Unless it’s a mix-up in the wording, this could mean you could surprise an opponent by having a fire-type capable of using a grass or water-type Z-move.
Competitive play might see some changes too, due to the fact that you can now organize your own competitions online and the introduction of Hyper Training. For the first time in the series you can directly change a Pokémon’s Individual Values, which determine a Pokémon’s stats and are essentially Pokémon genes. Up until now, getting good IVs on a Pokémon depended on a combination of clever breeding and luck.
How Hyper Training actually works is currently unclear, though we do know that it requires you to raise a Pokémon to level 100 and the training requires bottle caps.
…This must be A Hawaiian thing we’re just not familiar with, or Pokémon exists in the same universe as the Fallout series. Are we going to have to kill raiders for bottlecaps?
We don’t know if bottle caps will be easy to get, but we do know that getting a Pokémon to level 100 is a lot of work. We honestly wonder if breeding and relying on luck might not be quicker.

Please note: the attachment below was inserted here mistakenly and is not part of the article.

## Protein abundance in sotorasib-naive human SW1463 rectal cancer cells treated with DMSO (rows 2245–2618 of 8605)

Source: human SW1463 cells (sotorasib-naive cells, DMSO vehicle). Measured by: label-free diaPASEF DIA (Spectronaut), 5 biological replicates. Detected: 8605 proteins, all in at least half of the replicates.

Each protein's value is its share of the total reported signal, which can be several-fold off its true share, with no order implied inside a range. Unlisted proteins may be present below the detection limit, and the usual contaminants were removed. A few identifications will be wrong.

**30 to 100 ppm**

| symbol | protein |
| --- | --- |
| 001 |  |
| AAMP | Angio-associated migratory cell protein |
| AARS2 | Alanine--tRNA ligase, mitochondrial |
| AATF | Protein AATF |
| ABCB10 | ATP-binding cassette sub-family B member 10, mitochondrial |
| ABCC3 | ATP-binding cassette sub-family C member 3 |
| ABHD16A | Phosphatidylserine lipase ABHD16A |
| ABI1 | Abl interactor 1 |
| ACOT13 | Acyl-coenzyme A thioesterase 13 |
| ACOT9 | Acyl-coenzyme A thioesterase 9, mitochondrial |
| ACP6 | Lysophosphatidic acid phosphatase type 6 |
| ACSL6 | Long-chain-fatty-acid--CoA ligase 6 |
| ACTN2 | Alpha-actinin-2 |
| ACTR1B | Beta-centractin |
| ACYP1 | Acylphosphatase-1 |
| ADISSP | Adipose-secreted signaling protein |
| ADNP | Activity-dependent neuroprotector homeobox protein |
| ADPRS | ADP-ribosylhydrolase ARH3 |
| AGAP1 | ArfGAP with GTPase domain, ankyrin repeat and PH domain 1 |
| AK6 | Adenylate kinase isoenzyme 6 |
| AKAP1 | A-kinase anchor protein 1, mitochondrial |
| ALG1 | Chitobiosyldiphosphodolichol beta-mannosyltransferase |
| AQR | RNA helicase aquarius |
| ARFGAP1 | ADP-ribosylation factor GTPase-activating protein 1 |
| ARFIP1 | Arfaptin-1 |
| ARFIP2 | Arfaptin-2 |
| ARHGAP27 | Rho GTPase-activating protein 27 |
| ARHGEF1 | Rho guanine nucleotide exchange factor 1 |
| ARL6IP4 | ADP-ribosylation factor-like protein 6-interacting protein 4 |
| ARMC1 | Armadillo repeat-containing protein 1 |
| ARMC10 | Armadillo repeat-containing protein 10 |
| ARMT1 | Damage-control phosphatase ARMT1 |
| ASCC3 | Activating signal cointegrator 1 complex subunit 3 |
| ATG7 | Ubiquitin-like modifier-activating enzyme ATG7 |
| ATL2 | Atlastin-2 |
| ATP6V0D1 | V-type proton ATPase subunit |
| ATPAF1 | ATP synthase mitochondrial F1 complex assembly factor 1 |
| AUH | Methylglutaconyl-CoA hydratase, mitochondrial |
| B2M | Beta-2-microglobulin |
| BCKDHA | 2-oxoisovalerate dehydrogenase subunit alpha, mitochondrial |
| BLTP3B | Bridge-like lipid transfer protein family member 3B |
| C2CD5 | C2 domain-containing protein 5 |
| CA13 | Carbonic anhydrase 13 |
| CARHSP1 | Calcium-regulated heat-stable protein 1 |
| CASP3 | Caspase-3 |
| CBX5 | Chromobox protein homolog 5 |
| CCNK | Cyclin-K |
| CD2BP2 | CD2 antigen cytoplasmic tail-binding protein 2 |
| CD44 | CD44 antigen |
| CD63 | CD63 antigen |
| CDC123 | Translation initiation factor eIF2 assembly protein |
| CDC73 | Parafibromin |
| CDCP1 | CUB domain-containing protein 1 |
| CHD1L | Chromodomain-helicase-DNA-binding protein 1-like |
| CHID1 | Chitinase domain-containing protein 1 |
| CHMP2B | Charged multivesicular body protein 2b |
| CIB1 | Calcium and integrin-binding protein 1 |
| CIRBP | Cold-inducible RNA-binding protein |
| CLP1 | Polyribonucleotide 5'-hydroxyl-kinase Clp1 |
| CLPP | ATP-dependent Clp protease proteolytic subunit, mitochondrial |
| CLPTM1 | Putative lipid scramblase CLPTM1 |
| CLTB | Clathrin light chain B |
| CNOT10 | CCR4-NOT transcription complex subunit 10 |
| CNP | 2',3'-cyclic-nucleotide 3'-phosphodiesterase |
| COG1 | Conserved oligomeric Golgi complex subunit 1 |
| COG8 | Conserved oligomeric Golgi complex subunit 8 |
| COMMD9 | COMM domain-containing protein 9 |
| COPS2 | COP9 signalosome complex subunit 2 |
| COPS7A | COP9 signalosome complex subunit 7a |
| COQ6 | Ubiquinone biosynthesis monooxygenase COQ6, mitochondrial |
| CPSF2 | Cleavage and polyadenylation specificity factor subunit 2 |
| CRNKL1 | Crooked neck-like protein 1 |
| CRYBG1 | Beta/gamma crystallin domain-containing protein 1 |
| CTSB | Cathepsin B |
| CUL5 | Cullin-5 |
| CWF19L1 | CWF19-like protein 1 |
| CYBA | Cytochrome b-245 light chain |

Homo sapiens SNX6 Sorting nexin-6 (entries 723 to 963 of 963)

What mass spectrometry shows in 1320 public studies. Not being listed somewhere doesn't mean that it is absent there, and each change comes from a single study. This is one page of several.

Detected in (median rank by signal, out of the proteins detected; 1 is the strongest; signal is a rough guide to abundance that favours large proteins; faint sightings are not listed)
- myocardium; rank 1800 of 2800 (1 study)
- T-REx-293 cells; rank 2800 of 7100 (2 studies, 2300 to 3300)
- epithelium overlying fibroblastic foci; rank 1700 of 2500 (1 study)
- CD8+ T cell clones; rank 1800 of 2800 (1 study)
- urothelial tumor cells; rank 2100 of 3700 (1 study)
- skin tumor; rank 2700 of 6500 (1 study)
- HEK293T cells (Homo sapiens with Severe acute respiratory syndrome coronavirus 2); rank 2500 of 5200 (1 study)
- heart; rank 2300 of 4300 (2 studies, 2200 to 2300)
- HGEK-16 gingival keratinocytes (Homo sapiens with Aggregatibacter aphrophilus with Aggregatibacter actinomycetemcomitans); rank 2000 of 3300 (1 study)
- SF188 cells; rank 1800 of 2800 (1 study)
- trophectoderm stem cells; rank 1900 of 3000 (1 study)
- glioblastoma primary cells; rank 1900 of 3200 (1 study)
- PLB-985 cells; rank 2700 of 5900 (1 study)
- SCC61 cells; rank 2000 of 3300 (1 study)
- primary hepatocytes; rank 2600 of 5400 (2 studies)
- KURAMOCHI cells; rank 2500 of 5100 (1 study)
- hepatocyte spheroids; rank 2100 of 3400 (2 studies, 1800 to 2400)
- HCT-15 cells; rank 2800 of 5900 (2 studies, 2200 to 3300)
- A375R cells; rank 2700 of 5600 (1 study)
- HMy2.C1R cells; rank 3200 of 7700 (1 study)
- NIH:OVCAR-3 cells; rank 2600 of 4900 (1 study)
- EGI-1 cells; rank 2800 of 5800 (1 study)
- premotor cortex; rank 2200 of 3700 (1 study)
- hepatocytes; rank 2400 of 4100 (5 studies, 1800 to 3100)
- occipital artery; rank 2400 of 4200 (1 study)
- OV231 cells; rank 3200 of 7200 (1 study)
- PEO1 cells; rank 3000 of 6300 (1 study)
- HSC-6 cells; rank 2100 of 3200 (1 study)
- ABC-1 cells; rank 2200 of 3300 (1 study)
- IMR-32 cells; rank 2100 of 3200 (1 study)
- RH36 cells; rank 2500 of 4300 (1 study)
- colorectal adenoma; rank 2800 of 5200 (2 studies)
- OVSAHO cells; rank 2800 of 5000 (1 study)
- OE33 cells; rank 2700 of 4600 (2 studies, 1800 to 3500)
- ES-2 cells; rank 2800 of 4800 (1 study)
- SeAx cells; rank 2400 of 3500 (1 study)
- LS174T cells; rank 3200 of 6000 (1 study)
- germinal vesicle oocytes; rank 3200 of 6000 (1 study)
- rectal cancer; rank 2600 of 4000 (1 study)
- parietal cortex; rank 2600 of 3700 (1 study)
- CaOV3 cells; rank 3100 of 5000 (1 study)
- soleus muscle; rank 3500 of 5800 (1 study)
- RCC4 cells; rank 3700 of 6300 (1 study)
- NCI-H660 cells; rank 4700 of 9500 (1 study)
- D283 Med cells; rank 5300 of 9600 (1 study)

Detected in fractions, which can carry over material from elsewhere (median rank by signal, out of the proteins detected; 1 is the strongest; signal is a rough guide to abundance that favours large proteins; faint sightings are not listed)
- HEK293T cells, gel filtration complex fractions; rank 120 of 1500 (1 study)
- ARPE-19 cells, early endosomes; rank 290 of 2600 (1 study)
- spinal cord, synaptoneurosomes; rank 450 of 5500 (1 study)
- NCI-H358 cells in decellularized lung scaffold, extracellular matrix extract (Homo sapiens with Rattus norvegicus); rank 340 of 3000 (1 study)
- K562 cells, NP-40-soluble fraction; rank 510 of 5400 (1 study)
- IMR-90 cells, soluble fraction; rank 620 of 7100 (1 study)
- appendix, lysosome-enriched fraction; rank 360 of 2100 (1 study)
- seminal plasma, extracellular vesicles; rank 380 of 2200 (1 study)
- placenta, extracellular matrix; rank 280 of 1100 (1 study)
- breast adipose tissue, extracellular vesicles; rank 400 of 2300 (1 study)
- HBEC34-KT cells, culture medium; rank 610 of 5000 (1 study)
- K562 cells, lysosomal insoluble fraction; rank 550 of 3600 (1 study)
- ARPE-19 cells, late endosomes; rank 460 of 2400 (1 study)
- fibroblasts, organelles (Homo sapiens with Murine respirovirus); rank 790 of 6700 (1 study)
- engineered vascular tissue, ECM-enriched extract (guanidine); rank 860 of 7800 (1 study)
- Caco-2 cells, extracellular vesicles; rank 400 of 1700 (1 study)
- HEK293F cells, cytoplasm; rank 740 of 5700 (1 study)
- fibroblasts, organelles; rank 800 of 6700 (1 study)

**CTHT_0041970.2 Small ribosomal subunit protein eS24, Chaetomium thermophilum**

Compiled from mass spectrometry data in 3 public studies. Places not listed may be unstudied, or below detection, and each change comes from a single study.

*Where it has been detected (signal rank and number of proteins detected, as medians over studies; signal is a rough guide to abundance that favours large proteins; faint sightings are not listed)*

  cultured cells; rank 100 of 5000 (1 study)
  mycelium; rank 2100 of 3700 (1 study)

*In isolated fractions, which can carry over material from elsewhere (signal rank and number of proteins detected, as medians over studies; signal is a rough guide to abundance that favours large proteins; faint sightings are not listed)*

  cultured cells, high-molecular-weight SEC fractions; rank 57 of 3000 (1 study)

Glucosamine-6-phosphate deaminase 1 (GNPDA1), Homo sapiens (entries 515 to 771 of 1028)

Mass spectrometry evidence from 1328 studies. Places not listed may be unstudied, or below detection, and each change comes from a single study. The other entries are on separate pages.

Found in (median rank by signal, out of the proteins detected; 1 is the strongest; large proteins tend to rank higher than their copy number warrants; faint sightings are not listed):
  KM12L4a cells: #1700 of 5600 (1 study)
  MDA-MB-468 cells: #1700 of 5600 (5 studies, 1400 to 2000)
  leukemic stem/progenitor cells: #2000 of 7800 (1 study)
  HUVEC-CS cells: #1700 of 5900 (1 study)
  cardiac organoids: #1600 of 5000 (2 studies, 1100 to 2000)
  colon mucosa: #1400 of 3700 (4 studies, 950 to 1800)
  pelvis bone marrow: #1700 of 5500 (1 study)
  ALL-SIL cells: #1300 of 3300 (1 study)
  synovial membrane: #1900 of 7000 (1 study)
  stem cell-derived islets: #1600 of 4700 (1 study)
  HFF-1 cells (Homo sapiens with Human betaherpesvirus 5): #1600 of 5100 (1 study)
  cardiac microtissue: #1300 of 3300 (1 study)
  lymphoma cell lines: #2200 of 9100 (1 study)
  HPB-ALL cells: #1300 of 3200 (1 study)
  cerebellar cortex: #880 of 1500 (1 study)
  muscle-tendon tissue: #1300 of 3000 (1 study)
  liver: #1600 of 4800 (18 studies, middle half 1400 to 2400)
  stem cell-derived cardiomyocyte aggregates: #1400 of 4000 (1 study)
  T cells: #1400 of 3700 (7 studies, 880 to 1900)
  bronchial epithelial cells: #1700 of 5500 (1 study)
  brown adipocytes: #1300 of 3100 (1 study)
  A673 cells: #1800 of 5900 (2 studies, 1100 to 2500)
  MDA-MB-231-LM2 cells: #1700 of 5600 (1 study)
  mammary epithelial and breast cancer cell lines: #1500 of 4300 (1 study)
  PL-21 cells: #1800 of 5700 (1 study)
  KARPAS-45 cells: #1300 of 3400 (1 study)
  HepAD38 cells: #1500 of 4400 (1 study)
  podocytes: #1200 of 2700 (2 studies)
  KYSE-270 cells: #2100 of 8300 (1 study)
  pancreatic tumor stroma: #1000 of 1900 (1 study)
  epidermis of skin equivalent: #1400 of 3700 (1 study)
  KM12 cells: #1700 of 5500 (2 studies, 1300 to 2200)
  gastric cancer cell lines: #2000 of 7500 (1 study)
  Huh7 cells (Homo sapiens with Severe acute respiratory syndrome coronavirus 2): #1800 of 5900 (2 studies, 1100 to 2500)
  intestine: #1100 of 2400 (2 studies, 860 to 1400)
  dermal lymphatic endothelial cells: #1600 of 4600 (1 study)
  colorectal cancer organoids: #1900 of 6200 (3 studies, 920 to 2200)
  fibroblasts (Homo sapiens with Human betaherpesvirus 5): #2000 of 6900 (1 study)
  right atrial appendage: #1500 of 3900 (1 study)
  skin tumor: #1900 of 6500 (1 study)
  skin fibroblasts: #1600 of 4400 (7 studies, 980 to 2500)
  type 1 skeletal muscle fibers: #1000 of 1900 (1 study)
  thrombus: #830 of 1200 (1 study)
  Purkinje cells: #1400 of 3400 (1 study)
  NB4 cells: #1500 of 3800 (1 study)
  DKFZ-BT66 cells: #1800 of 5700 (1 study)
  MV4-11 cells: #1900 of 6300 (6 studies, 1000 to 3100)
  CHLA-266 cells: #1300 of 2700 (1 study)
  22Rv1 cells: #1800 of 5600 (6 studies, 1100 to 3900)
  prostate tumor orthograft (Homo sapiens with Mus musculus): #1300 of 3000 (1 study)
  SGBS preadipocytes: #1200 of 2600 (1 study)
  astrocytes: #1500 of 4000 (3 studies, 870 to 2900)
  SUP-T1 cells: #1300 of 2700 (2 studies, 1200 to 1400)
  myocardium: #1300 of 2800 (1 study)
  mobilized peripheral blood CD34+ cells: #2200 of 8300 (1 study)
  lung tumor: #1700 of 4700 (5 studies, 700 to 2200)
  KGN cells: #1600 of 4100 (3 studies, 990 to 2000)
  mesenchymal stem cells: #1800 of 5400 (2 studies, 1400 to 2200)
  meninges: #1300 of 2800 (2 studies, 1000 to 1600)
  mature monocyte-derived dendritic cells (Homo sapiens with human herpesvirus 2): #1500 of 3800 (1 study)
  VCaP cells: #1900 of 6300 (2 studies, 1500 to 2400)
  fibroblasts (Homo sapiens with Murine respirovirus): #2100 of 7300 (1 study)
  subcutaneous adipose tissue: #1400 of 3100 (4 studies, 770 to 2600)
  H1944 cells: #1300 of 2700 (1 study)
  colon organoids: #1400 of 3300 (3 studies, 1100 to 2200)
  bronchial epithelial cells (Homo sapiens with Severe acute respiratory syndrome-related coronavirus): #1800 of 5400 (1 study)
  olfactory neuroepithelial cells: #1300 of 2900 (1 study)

Now in the most recent trailer, we were introduced to Alola’s resident villainous team, Team Skull. Evil teams appearing in a Pokémon game is about as inevitable as the tides, so nobody was exactly surprised to see them.
We don’t have a lot of news about their motivation yet, as the official website describes them as thieves or hooligans with no clear ambitions. Their rap/gang aesthetic does set them apart a bit, though. The music that plays during encounters with them reflects this and it’s sort of a first for music like this in a Pokémon game.
We were introduced to the people running the show, namely the admin, Plumeria and the boss, Guzma. Plumeria is described as something of a big sister to the grunts of Team Skull, and Guzma mentions that he could “never become a captain.” This probably refers to the trial captains introduced in Sun and Moon.